The building blocks of math can feel like a monumental task to a lot of kids. This is an area in which many children struggle, and it’s can be tough on parents too to watch their little loved ones getting frustrated or constantly feeling confused. Skip the tears and the breakdowns by practicing together in a way that is fun and helps kids create a solid mathematical foundation upon which to keep learning: flashcards. Flashcards are a great way to test children’s academic skills in a way that seems fun and more like a game than studying. Check out ten of our favorite sets here!
Our Top 3 Picks
- Star Education Multiplication Flash Cards
- 2 Rings Included
- Math War Addition & Subtraction Game Cards
- Ages 6 and Up
- Addition 0 to 12 Brighter Child Flash Cards
- 54 Cards
The Best Math Flash Cards Reviewed
Criteria Used in Evaluation of the Best Math Flash Cards
Flash cards are extremely beneficial in helping your child master math! Since your child will grow up using math in their everyday life, we made sure the flash cards on this list targeted their active recall, metacognitive faculties, and provided confidence-based repetition.
Active recall is very important in learning because it’s all about retrieving memories. When your child looks at the problem listed on their flash cards, as they try to come up with the answer, they are practicing active recall. This process is much more effective than multiple choice, as it allows you to think on your own instead of choosing from several answers. In order to actually learn the math techniques, your child will need to use their brain to recall how to solve the problem from their memory. As they practice with number flash cards, the information will become ingrained in their long-term memory, which will make it easier for them to recall on a test or when needed.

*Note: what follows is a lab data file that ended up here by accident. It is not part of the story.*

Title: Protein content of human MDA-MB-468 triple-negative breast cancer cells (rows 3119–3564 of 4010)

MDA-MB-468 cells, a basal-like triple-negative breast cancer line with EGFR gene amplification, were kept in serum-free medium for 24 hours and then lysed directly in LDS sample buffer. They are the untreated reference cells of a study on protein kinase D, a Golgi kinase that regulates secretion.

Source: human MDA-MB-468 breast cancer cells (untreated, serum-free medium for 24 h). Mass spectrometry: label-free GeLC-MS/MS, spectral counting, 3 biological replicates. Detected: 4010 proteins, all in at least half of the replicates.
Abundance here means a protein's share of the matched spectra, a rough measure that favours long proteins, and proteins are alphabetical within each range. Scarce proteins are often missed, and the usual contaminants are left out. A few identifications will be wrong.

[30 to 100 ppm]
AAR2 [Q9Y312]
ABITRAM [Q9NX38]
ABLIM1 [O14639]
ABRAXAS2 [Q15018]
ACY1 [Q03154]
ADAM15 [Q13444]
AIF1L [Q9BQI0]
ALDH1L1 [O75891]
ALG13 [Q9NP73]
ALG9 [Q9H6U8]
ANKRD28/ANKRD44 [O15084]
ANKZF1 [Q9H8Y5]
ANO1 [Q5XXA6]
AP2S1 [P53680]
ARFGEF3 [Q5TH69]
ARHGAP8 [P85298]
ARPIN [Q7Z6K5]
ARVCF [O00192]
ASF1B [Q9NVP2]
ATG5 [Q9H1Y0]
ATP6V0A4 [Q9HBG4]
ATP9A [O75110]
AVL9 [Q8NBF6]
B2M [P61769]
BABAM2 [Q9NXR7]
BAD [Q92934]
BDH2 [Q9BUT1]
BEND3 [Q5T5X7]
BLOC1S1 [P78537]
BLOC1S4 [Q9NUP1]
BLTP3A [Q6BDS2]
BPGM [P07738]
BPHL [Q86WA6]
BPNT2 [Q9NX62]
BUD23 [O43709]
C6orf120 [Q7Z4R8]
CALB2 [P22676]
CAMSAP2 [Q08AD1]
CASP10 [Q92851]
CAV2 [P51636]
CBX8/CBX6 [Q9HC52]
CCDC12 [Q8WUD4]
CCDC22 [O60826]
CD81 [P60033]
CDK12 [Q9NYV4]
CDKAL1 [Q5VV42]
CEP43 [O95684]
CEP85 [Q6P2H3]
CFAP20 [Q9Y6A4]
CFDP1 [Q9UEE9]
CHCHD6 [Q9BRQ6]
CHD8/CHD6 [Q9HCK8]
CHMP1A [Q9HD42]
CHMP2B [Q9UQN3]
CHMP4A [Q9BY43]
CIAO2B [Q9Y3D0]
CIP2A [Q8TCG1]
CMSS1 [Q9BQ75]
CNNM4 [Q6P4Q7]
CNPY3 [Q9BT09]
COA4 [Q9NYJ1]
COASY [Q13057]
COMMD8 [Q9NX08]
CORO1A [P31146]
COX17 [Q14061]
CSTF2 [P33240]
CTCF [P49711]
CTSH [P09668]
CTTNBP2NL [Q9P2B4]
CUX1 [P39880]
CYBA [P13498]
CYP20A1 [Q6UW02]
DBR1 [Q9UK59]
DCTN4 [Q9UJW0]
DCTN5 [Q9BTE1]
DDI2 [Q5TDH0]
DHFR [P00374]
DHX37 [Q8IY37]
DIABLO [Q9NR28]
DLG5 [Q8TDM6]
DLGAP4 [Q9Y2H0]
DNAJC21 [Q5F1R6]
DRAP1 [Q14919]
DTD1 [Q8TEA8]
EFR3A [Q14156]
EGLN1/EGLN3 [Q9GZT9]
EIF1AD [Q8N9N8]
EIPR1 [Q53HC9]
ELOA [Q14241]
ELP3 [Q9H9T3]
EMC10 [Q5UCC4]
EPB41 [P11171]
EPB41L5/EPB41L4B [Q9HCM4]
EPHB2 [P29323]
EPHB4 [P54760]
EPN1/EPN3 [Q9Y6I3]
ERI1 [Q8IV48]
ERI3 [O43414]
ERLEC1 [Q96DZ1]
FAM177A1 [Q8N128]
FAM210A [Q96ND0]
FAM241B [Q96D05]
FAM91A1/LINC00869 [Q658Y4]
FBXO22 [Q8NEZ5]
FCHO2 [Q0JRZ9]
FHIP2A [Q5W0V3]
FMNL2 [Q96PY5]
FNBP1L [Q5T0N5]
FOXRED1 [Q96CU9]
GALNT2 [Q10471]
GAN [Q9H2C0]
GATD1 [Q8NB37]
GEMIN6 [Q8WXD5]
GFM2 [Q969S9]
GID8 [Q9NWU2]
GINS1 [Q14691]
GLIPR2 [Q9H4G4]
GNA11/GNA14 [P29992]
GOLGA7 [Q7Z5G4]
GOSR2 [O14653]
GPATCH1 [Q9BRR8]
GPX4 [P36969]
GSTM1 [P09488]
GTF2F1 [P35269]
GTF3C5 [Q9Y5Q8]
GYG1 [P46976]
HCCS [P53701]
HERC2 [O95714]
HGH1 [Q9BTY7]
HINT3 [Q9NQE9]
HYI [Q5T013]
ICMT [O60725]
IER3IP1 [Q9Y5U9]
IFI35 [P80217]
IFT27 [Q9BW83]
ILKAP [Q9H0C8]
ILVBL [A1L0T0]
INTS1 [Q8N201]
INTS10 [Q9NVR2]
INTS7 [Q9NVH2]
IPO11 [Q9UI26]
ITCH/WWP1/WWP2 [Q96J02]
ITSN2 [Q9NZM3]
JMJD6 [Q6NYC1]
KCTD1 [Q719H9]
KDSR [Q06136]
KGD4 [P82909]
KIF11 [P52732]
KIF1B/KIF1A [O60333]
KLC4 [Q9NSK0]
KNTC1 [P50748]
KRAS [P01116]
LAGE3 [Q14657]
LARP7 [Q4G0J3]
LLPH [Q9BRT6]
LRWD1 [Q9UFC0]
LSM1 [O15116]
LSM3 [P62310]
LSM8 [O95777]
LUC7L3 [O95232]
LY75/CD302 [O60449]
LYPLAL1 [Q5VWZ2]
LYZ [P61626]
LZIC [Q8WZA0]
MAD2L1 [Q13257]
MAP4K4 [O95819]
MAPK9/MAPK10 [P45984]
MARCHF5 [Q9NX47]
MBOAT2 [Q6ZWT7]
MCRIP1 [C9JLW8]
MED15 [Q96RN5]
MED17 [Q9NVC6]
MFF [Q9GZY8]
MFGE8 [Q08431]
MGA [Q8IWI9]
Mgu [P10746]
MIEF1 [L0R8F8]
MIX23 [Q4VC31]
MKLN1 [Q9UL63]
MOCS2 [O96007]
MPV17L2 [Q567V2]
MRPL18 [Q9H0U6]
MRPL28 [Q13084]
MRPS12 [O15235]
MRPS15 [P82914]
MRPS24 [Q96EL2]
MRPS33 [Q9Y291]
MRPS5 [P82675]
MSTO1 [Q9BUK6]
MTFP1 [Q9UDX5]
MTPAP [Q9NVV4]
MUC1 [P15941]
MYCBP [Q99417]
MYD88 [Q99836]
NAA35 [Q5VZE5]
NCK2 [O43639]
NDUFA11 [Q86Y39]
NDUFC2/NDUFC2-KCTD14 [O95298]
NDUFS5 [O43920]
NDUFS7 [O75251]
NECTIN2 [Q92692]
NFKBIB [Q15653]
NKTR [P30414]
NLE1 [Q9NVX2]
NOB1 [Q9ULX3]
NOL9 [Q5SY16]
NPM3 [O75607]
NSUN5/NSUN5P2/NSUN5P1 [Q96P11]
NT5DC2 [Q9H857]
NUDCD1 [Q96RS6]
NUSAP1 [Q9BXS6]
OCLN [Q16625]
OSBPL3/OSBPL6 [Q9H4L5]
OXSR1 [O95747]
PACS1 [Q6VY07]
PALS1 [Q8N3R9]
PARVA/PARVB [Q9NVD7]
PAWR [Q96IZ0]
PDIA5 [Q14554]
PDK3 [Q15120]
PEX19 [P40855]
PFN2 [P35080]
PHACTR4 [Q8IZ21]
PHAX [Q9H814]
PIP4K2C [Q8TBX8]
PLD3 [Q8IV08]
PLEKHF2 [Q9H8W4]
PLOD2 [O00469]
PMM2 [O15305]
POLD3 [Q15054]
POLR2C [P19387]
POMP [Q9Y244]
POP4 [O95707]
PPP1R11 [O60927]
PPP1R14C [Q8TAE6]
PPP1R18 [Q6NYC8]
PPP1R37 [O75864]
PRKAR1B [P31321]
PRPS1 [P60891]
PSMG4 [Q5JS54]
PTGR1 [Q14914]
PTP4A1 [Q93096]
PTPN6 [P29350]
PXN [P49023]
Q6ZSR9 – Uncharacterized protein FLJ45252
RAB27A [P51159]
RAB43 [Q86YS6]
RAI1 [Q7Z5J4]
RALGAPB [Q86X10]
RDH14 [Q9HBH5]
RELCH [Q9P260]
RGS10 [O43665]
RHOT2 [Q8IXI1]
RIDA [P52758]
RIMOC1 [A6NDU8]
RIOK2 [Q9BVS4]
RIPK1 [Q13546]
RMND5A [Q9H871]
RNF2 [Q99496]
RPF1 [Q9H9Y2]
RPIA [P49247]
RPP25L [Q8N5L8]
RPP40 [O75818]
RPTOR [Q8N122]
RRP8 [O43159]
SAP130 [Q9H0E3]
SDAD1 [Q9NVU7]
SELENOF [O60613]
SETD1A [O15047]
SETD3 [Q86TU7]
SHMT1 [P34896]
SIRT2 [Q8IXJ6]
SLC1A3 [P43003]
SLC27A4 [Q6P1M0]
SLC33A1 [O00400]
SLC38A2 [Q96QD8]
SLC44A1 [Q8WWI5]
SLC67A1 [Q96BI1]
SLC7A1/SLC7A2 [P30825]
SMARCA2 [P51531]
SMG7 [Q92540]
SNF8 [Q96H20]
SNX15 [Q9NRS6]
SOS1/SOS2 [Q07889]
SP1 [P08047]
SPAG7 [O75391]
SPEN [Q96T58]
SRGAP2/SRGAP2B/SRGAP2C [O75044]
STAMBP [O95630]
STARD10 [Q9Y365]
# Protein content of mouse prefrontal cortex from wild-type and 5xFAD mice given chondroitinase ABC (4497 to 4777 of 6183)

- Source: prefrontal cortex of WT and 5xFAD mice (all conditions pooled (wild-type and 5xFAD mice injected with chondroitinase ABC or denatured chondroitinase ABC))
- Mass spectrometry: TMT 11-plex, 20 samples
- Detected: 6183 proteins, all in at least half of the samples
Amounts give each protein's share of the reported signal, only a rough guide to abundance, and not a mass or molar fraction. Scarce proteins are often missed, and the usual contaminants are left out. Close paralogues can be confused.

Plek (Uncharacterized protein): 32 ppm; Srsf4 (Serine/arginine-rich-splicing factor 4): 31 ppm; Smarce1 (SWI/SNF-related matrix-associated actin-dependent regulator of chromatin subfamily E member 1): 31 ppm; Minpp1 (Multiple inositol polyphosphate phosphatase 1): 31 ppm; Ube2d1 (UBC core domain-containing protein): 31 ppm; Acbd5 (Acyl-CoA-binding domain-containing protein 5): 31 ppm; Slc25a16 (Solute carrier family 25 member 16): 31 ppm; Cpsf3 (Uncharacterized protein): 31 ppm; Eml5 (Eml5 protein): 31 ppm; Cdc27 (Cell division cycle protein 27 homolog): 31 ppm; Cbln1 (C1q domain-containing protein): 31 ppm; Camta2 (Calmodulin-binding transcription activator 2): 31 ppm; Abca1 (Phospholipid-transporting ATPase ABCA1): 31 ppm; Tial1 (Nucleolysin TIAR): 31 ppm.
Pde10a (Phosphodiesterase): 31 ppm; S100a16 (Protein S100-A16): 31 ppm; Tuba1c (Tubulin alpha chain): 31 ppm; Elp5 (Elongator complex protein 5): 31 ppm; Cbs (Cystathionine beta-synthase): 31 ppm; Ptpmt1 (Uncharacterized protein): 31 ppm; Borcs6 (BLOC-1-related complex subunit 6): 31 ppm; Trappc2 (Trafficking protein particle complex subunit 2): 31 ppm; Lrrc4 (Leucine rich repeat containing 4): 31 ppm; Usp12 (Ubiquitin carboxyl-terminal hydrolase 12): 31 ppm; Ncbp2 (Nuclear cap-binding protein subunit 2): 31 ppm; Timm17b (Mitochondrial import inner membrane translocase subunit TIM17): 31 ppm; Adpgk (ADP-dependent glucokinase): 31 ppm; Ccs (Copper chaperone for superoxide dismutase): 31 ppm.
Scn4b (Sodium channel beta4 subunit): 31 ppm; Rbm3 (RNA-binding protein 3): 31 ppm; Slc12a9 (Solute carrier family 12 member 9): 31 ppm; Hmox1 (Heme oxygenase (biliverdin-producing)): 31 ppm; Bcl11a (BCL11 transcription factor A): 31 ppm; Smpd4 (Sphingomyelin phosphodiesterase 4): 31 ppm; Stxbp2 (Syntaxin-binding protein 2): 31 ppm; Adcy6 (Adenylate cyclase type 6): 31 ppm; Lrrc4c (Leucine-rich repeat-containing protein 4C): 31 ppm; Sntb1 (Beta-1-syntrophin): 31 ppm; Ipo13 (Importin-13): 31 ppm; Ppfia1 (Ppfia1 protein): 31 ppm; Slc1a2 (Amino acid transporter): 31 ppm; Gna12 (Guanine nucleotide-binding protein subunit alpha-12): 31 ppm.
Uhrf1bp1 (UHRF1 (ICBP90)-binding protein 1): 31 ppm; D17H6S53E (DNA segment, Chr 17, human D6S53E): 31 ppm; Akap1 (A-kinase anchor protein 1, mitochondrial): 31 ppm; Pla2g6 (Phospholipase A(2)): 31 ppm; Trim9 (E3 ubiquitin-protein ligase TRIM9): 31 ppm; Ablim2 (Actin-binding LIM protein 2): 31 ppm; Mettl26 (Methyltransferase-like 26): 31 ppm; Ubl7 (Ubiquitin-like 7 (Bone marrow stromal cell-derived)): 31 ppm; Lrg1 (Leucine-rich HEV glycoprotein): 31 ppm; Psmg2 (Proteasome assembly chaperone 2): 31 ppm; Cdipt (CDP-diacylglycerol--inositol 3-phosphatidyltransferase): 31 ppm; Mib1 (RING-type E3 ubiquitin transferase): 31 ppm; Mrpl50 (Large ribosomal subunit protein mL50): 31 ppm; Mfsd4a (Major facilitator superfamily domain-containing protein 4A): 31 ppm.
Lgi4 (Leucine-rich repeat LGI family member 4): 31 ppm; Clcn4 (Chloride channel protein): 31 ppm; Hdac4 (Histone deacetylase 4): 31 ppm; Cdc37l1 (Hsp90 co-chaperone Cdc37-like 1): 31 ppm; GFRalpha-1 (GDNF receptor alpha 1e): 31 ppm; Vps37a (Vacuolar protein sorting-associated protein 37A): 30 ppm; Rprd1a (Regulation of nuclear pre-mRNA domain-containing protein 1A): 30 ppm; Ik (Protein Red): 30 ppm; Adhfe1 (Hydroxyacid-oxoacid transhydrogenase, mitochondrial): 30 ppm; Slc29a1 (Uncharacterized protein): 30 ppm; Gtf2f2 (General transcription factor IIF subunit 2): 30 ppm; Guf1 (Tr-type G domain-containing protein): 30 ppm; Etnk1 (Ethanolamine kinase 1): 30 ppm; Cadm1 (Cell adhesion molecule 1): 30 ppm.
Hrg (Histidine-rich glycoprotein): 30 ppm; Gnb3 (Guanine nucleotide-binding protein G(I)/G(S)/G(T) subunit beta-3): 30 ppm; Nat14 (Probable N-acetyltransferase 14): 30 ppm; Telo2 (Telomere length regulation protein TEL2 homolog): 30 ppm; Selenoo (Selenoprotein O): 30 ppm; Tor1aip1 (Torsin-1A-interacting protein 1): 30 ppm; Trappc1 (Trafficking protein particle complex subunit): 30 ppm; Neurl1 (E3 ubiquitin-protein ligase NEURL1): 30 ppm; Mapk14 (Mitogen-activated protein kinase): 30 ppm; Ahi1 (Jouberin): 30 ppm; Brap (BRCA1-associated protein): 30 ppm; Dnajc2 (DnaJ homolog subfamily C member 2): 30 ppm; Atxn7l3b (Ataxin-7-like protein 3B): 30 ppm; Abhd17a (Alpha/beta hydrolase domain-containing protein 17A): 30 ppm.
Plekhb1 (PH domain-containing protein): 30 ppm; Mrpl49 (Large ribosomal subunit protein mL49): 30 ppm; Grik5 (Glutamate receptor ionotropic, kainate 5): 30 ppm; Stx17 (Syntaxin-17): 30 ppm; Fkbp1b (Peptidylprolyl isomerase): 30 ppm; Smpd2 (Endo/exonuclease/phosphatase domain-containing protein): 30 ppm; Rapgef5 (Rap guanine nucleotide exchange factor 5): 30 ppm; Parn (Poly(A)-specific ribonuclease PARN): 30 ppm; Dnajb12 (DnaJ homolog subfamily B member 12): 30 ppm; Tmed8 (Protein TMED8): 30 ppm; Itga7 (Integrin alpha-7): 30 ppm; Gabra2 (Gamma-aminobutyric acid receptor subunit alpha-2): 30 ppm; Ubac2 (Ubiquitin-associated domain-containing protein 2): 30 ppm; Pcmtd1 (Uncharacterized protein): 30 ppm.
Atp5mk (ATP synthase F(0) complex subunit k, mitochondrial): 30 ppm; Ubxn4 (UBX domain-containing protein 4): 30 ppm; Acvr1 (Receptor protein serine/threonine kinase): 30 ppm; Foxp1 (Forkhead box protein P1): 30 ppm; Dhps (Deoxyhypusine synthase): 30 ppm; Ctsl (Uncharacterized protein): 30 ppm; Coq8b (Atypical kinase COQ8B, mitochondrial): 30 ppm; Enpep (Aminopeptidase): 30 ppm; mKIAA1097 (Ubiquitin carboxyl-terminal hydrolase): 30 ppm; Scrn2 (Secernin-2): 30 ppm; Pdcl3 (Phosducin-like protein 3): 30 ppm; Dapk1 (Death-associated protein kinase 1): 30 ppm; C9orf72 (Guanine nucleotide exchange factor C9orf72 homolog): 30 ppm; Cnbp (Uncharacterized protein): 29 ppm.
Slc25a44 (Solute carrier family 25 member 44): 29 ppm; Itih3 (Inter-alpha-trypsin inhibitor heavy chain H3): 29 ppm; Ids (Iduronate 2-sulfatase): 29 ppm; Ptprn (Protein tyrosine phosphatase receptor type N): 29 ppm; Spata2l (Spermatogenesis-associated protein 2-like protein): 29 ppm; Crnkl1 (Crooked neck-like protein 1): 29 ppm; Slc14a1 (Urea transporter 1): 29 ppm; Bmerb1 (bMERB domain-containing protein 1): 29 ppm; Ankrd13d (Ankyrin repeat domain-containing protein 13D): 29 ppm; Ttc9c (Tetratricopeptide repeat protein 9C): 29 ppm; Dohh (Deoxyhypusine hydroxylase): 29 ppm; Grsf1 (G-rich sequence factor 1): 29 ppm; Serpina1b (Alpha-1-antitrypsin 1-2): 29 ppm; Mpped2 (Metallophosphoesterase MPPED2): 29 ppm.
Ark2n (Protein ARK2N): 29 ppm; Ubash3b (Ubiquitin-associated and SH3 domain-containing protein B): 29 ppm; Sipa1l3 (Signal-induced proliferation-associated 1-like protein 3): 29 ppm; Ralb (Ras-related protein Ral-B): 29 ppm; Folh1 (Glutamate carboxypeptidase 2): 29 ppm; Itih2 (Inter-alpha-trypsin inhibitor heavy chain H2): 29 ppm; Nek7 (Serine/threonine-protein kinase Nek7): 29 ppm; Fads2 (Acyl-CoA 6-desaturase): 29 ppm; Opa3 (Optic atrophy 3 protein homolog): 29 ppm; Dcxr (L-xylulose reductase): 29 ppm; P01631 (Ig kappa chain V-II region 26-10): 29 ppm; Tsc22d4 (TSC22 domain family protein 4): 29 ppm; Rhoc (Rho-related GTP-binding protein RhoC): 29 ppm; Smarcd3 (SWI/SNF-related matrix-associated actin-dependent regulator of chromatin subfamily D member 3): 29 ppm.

Metacognition is basically thinking about thinking with the goal to improve learning. After your child has come up with the answer to the problem listed on the flash card, they will think “Did I get the answer correct?” or “Did I use the right problem-solving strategy?” before the answer is revealed. This is metacognition. As your child continues to think independently, their dependence on their teacher will decrease. They will have higher academic performance as they will depend less on the teacher for learning. Your child will be self-motivated to succeed.
As your child begins to practice their flash cards, they will decide how well they know the answer to each card. If they know the answer well, that card is set aside but the ones they need more practice to go into a separate pile. As your child repeats working on the cards that needed more practice, they will increase their confidence as well as their active recall. Through repetition, their ability to remember the answer will improve.
Frequently Asked Questions
Q: Will flash cards help my son, who has autism, with math?
Q: I’m a math teacher. How do I get my whole class involved in using flash cards?
A: There are plenty of games you can play with your students. A favorite of ours is dividing them into teams, and having them compete. This will also develop a healthy sense of competition in your students.
Q: What should I look for when buying a deck of math flash cards?
A: You will first want to buy a deck that is associated with the area of math your child struggles with. For instance, if your child is struggling with adding, buy them a set of addition flash cards. We also recommend buying flash cards that have the answer on the back, so children can practice alone.
Q: Why should I use flash cards in the classroom?
A: A classroom is made up of students who learn differently. Flash cards will appeal to the visual learners in your classroom.
Q: Should I buy flash cards with problems listed on both sides or just one?
A: Really, it’s up to you. Most of the time when flash cards have problems on both sides, the sets are not in order. Some parents feel this is more difficult when their child is first learning because they can not learn one set at a time.
Q: How often should my child practice their flash cards?
A: Practice makes perfect. The more times you go through them, the more you’ll remember. We recommend three times a day. The goal is not to just speed through them. Be sure you focus more on the cards that your child needs more practice on.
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